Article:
Another problem in the Upper Eastside is density. The UES needs greater density to have more people walking around to create a greater mass. As it stands, it’s a suburban-ish area around the car. It’s going to take multi-story residences, retail and offices to change this neighborhood.


  12. prem says:

    alternatives i would prefer not mentioned in the post.
    Turn the right-most lane on either side of biscayne in to a HOV only lane, with a lower speed limit than the left lane. Buses and cars with 3 or more people in it, 30mph, and a bike sharrow.
    Or narrow the lanes even more and put bike lanes. It is too late to turn back the clock on accelerating development along biscayne boulevard but we can certainly curb the traffic, and if doing so affects the businesses, well perhaps as others mentioned it fails as a street and a road.


  13. Felipe Azenha says:

    Yes, the Upper Eastside needs more density. Unfortunately, there is a 35 foot height restriction to build in the Historic District that needs to overturned immediately. Developers should be allowed to develop to 5 stories as originally stipulated by Miami 21.


  14. […] response to our post last week we were copied on several emails from Transit Miami Readers to FDOT District 6 Secretary and […]


  15. Good ideas, Prem.


  16. B says:

    Complete streets is a lofty ideal, but remember the vast majority of cyclists would not feel comfortable taking the lane even at 25 mph design speed. Untill there is a quantum leap in motorist behavior towards cyclists, the vast majority of cyclists and casual would-be cyclists would not feel secure on a busy corridor like Biscayne, without some dedicated facilities. They’ll ride on the sidewalk or just drive. Sharrows look good for politicians, but they don’t actually do much for the average cyclist.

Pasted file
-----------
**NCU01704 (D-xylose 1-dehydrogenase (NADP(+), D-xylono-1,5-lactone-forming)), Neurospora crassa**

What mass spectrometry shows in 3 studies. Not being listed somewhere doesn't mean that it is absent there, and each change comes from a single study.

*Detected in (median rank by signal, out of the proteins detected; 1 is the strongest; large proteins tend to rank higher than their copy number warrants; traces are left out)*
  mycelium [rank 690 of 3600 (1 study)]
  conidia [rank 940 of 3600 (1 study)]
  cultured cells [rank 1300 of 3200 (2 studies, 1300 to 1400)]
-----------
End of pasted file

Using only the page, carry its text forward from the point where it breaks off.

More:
17. prem says:

    maybe it’s not just cars but also the vast majority of cyclists that need to change their attitudes.
    i’m sure both would help


  18. Felipe Azenha says:

    I’ll agree with you that the County and the FDOT are using sharrows just to say they have done “something”. But if a road has a real design speed of 25mph than I have no objection to the sharrow. I think you would be surprised at how many casual cyclists would feel comfortable riding on a street with a 25 mph design speed. The problem is the FDOT and County are putting sharrows on roads with design speeds of 40+mph. I consider myself an experienced cyclists and would not ride on some of these roads which the FDOT and County are encouraging us to ride on. It’s like leading cattle to slaughter. Shame on the County and the FDOT.


  19. Mike Moskos says:

    Would it be possible to build a bike way on the FEC railroad track land? Or would it not work because of the expecting increase in trains in the next few years? Do the laws allow bikes so close to trains without an expensive fence?


  20. C says:

    There was another crash this morning at about 7:45 am at 60th and biscayne. It looked liked it was just one car that ran up onto the sidewalk for some reason. It was pretty badly damaged.


  21. Felipe Azenha says:

    Thanks for the update C. That will make it at least the 12th crash in the past two years. I’ll post something by Monday morning. If you can snap a couple of pictures I’d appreciate it. Thanks.


  22. C says:

    Didn’t have time to take a picture this morning but here’s the site this afternoon:

    Feel free to use it.


  23. C says:

    Also not sure if one of those wrecks you are counting is the tundra vs palm tree one on june 15th but that I did get a photo of:


  24. Felipe Azenha says:

    Thanks for the picture of the Tundra. I had not counted that one. Make that at least crashes in the past two years. Thanks B!


  25. […] District. That brings the total crashes to three in the past ten days and 14 in the past two years. Ten days ago I reported about a crash that occurred near NE 54th Street and several MiMo residents sent emails to the FDOT District 6 […]